According to outgoing board director Sofia Abad, chairperson of the Committee on Elections, Deogracias Camungol (Knights of Rizal Square and Compass Chapter) and Elvira Reyes (Seniors Club Inc.) withdrew their candidacies as board directors.

Two years ago, controversy marked the conduct of elections, over process and procedures and a lack of financial oversight that sparked the filing of a lawsuit against PIDCI, its officers and directors by those who lost in the elections. (The lawsuit was eventually dismissed in 2019.) Last year, due to the expulsion of five member-organizations, one of which fielded a candidate for president, heightened the tension between the complainants and their supporters, and PIDCI volunteers.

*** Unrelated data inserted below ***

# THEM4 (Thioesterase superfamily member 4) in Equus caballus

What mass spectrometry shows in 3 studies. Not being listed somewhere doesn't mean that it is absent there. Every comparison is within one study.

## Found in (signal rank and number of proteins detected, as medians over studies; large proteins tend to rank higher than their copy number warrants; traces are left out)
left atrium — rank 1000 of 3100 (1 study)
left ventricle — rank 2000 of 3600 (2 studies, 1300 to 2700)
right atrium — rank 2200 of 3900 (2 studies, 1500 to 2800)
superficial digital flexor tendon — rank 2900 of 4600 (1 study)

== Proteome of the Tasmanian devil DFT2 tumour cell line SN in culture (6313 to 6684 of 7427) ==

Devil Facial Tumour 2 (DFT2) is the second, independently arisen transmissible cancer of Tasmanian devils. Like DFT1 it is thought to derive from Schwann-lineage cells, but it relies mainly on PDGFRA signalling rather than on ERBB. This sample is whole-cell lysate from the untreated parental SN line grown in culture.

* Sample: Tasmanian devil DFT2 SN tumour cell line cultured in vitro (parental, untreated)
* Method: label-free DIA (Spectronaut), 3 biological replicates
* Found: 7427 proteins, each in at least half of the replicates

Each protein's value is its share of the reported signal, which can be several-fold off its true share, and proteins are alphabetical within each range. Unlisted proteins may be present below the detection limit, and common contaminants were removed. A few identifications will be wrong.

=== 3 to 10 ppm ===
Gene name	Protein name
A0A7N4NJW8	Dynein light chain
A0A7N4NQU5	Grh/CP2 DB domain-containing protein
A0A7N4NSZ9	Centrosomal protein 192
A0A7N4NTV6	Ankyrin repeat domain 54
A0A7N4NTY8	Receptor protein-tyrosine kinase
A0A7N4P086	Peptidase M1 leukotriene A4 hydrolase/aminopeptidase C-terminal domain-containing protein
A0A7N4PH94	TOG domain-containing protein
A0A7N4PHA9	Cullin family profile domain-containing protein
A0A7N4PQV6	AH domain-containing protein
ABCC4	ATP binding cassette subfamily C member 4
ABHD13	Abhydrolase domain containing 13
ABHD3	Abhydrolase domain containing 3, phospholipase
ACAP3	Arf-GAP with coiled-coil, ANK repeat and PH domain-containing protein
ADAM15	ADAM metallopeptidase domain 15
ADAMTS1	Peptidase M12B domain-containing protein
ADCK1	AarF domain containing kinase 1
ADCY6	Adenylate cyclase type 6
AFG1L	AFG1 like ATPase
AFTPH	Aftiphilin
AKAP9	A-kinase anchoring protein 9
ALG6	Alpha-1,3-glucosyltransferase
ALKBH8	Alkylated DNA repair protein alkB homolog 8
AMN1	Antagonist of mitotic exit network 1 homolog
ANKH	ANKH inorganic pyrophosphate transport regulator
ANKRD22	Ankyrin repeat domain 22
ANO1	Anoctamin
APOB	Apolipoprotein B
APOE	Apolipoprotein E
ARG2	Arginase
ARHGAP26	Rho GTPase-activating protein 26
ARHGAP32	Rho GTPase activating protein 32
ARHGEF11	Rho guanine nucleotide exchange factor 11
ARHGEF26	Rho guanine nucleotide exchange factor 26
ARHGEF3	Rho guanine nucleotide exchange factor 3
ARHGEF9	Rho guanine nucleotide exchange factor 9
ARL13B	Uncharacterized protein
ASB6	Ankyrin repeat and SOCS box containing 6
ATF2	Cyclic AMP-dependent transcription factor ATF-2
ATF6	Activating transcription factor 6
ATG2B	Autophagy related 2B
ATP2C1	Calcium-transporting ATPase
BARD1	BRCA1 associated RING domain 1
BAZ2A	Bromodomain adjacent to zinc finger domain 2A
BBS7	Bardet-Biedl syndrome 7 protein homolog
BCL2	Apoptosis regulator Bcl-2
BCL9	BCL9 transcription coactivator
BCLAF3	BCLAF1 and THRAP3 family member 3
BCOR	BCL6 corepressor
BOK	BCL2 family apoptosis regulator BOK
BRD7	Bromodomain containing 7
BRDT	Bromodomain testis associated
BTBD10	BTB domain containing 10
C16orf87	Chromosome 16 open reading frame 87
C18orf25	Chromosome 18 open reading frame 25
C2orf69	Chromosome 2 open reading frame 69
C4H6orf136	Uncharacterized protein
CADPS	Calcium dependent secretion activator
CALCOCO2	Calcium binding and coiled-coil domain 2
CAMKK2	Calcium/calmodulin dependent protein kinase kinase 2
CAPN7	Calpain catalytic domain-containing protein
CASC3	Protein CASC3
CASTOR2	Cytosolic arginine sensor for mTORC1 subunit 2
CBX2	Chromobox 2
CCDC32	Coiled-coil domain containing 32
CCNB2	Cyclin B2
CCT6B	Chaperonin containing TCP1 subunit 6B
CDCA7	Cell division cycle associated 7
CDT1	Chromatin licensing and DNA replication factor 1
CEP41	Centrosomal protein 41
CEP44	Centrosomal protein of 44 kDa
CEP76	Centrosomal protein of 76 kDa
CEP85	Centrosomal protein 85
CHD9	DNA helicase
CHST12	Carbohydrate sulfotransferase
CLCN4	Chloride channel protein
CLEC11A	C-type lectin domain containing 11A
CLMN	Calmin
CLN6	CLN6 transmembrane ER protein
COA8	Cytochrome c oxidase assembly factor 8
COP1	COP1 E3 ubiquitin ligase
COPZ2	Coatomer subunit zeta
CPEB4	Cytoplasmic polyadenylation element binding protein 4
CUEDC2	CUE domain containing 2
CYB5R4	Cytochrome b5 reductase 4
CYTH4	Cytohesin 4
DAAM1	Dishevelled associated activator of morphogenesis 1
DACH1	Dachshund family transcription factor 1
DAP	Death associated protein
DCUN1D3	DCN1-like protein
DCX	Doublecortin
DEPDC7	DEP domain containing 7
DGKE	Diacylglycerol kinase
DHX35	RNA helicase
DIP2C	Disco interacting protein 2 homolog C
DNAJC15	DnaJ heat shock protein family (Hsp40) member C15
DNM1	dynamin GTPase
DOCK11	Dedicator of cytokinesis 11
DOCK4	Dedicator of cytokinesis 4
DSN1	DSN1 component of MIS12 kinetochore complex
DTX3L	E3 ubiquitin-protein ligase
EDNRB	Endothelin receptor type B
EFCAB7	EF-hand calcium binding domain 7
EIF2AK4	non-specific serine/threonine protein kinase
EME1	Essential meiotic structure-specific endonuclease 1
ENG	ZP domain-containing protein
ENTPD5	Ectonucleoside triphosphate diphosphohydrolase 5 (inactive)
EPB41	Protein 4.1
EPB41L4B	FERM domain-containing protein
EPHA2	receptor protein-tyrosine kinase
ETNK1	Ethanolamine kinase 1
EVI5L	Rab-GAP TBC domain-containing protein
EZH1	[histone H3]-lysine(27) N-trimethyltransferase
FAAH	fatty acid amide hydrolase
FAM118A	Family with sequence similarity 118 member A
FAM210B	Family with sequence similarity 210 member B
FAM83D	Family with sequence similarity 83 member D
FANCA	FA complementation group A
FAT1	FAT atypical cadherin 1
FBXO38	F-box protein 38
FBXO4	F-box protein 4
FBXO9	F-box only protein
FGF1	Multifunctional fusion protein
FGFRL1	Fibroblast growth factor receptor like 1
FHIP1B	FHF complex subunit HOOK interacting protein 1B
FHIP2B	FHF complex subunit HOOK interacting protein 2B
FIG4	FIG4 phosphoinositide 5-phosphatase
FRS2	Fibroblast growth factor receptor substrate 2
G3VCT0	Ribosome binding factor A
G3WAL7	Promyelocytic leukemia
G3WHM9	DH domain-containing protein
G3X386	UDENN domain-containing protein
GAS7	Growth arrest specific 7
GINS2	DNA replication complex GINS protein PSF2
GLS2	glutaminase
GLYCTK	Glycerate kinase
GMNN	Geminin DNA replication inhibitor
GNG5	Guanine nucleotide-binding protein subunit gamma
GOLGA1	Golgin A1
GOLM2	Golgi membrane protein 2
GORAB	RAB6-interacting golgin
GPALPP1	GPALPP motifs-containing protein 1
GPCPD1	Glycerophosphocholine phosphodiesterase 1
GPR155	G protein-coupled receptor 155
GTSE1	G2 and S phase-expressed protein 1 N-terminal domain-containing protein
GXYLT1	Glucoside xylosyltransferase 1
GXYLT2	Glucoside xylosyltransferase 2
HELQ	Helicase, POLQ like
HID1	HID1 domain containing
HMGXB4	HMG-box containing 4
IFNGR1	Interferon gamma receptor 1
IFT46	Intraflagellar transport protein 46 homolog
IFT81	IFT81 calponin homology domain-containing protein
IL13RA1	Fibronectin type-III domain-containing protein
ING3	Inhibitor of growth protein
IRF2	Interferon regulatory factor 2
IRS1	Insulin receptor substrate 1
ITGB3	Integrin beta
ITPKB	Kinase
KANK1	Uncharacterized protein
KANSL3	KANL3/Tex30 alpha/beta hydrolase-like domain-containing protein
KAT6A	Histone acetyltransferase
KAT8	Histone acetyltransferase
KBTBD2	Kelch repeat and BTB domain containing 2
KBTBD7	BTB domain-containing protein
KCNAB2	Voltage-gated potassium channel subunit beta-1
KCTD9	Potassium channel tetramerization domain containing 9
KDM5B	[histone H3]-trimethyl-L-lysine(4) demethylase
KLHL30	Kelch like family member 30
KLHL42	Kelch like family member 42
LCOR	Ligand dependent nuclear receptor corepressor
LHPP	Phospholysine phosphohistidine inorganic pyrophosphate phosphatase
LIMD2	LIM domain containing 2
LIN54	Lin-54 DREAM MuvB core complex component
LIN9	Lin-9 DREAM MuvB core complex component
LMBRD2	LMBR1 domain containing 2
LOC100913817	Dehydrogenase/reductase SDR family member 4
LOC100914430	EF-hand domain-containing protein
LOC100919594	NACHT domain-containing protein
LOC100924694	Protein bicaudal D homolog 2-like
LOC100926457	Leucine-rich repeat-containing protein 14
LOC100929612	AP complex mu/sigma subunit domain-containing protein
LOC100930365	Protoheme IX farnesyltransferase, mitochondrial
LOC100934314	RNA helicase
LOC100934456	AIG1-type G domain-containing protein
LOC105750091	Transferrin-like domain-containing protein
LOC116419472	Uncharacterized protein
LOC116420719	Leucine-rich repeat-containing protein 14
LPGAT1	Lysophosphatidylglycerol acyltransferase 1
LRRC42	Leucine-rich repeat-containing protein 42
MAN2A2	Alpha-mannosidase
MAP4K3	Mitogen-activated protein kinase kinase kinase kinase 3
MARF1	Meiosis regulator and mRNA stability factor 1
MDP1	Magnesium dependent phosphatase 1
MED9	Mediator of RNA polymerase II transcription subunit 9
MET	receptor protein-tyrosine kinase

The complainants lobbied the community, calling for a boycott of the independence day celebration and sought the intervention of the Philippine Consul General to take over PIDCI, a not-for-profit entity established in the state of New York since 2002. PIDCI claims the complainants did not know under whose governmental authority PIDCI was operating and responsible for. Even after the court’s final ruling in favor of PIDCI, a negative portrayal of PIDCI was allegedly carried out,  causing divisions in the community. After changes in the bylaws, which the Consulate suggested to PIDCI, were approved by the general membership, a relentless anti-PIDCI smear campaign continued only to be prevailed upon with a successful independence day celebration, PIDCI claimed.  Until now, some observers say, there are still pockets of dissension in the community, reportedly unaware of the recent reinstatement of PIDCI’s tax-exempt status and its submission of financial documents required by the Court.